While India is slated to see a vast increase in the number of internet users within the next few years in the wake of the Digital India campaign, Internet companies are gearing up to introduce more regional language content to engage these new users.
By the middle of next year, India is expected to have about 460 million internet users, making it the second largest internet user base in the world, according to a recent report by the Internet and Mobile Association of India (IMAI). Over the past year, the numbers have grown already by 49 per cent and about three quarters of these new users use their mobiles to surf the internet.
However, the Indian internet consumer is vastly changing as more and more individuals from rural towns and villages are logging in. They will constitute about half the internet user population by 2018, and would surf the internet in local languages, says the report.
Indian language internet is of prime importance now and companies are heavily investing in it. Just 0.1 per cent of the web content is in Indian languages, while 56 per cent is in English.
“In the last one year alone, Hindi content on the web has grown by about 94 per cent year on year, whereas English content is growing only at 19 per cent year on year,” stated a Google spokesperson.
The Indian Language Internet Alliance is a Google India initiated group of companies which would help put content in regional languages online. The alliance, which has 30 partner companies at present, was formulated last year with ABP News, Network 18 and Jagran Prakashan Ltd among the first set of partners.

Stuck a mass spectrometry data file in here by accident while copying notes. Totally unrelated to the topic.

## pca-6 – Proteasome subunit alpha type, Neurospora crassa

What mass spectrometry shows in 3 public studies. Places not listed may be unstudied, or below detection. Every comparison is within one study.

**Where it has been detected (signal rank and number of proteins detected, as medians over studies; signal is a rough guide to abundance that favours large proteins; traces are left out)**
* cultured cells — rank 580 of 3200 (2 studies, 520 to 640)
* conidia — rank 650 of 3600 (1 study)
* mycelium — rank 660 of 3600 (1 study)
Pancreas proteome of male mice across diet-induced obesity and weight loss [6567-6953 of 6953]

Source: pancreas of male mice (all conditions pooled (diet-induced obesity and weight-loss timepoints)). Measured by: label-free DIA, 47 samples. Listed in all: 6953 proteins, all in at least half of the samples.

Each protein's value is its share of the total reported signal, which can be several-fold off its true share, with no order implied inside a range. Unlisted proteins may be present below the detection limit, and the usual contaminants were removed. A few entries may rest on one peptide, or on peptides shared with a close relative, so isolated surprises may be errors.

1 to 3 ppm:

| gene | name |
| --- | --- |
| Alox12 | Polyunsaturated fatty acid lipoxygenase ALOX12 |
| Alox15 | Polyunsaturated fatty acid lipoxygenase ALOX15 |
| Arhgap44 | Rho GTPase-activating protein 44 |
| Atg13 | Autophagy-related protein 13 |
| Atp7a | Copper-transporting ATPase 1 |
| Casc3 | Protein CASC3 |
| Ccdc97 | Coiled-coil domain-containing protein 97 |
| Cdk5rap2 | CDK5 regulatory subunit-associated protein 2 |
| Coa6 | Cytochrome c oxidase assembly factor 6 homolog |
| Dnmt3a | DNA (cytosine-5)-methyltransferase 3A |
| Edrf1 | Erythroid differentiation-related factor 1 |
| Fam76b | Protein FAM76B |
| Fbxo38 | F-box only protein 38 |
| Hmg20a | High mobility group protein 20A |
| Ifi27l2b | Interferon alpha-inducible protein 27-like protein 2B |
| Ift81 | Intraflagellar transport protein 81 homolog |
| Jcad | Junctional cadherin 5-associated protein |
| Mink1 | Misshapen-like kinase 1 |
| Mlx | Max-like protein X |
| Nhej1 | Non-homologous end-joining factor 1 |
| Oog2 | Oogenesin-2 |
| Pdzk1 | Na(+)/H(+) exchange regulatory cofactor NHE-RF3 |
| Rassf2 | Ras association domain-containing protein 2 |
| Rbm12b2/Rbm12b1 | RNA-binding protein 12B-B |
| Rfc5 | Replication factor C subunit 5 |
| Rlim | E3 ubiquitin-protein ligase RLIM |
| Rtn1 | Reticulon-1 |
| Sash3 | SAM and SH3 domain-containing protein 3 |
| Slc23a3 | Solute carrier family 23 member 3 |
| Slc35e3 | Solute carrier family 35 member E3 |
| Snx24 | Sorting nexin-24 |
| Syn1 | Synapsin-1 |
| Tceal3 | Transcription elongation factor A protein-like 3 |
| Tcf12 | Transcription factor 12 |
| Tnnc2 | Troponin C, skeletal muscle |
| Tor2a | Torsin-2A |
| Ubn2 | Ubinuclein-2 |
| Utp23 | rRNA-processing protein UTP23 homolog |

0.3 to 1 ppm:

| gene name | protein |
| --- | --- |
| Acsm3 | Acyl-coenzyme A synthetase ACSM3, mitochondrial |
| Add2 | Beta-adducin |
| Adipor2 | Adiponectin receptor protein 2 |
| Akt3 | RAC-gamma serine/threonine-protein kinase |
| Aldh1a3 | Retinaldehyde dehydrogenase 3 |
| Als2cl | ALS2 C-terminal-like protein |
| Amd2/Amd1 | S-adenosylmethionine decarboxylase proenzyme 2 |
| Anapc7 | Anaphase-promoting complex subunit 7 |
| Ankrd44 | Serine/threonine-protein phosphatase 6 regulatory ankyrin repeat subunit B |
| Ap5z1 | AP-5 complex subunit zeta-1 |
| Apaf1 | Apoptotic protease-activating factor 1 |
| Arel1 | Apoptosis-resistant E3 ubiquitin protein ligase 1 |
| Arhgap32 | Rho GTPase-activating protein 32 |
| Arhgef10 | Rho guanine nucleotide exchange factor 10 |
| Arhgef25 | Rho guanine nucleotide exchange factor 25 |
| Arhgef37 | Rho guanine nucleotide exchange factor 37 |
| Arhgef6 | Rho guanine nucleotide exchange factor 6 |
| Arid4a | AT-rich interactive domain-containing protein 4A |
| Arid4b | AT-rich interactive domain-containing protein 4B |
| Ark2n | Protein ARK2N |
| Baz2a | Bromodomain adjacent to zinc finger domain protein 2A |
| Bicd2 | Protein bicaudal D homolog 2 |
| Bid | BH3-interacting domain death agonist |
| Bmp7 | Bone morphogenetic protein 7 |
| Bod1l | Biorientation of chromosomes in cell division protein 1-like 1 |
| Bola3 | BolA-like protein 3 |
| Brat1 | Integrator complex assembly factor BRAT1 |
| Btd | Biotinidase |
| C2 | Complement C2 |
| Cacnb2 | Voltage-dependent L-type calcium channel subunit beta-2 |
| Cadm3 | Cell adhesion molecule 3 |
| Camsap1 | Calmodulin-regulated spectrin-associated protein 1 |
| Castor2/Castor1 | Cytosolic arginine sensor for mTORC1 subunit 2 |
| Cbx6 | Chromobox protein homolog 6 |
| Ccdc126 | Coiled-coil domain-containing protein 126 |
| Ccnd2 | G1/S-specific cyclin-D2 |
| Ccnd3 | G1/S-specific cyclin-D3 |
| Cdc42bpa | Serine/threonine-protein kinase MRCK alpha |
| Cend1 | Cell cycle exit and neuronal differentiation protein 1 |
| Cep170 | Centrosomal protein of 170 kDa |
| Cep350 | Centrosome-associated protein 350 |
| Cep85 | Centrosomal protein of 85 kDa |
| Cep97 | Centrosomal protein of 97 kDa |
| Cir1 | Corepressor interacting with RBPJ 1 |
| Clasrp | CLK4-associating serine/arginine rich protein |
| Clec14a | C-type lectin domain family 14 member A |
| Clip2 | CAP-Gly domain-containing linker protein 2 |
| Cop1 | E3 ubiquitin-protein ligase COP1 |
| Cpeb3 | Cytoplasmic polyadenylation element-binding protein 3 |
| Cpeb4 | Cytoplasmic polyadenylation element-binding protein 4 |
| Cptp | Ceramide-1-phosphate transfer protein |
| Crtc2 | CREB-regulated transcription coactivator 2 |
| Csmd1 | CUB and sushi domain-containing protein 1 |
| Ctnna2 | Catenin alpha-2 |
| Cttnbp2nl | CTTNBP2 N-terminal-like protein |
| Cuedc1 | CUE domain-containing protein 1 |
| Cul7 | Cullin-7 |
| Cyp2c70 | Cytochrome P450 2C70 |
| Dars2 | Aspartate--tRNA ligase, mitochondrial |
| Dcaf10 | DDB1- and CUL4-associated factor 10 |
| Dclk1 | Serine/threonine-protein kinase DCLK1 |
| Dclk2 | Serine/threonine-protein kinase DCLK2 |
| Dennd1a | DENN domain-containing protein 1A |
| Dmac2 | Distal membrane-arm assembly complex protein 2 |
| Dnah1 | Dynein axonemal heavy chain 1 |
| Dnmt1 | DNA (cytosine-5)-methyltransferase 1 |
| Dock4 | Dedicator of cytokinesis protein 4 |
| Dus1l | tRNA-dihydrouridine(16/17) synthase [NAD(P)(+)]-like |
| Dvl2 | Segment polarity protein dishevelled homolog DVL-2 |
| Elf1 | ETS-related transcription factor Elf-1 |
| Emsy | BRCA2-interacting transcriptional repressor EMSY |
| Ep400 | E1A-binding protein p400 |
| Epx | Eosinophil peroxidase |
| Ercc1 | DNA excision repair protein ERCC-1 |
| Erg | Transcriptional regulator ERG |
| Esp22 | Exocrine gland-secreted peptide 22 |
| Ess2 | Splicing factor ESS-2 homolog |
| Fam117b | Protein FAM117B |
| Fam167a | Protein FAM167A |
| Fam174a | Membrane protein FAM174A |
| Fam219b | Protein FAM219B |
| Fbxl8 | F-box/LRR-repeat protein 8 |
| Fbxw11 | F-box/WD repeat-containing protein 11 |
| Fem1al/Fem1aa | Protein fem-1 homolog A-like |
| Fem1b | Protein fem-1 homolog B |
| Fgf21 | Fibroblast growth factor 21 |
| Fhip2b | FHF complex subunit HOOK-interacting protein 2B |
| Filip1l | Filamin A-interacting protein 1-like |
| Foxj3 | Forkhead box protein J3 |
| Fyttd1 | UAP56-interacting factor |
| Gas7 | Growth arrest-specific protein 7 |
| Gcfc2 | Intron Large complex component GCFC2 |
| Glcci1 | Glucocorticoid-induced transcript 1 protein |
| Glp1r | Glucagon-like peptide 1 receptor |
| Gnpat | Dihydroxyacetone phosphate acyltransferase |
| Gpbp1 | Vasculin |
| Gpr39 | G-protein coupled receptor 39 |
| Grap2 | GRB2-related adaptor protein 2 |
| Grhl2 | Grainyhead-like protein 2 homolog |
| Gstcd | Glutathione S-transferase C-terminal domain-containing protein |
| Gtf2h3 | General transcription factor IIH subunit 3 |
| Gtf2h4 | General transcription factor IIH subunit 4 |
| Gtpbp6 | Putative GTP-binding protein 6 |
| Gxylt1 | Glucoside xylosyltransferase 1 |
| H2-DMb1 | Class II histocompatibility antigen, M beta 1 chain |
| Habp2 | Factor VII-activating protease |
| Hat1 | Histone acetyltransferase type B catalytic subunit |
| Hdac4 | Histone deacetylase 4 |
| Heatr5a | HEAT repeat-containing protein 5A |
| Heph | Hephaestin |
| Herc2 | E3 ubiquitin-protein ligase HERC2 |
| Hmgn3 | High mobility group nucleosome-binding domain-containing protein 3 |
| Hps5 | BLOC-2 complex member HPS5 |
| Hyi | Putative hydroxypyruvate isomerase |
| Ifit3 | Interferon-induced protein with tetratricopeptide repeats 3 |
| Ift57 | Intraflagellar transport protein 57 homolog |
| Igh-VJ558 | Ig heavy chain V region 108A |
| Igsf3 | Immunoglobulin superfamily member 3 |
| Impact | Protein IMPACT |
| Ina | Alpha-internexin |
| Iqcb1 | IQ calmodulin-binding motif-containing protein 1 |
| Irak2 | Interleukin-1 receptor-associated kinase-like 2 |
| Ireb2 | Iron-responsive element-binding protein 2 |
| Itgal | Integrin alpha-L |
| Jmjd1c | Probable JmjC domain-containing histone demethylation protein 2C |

The regional language focus is also important from the marketing point of view. “Once the user base increases it becomes easier for digital companies to convince brands to spend on their platform,” said BG Mahesh, founder and MD of Oneindia.com.
“Brands are now interested in reaching users across India, especially Tier-2 and Tier-3 towns. What can be a better platform than Internet to reach Tier-2 and Tier-3 users at a far lesser cost than traditional media which is print and TV?” he asked.
Speaking on Facebook shares of Hindi stories, Samir Patil, CEO of Scroll media, said that “it is on the same scale as English”. This shows that the character of the Indian internet is changing rapidly. “We see creating mobile first experience and share-worthy stories for languages as a big opportunity,” said Patil.
Hindi sites are being launched by several known media companies. Satyagrah.com, a Hindi news site, was launched by Scroll Media, while InShorts introduced Hindi versions.
“Users want to consume content/services in a language they are most comfortable with,” said Mahesh, pointing out that it wasn’t only the content companies who benefitted from introducing local languages.
“All Internet companies stand to benefit by promoting regional languages. Definitely services like railway booking, apparel, electronics can benefit a lot by having their sites in regional languages,” he added.
Hindi and Tamil versions have been introduced by e-retailer websites such as Snapdeal and Shopclues. It is expected that other such companies will soon follow their lead.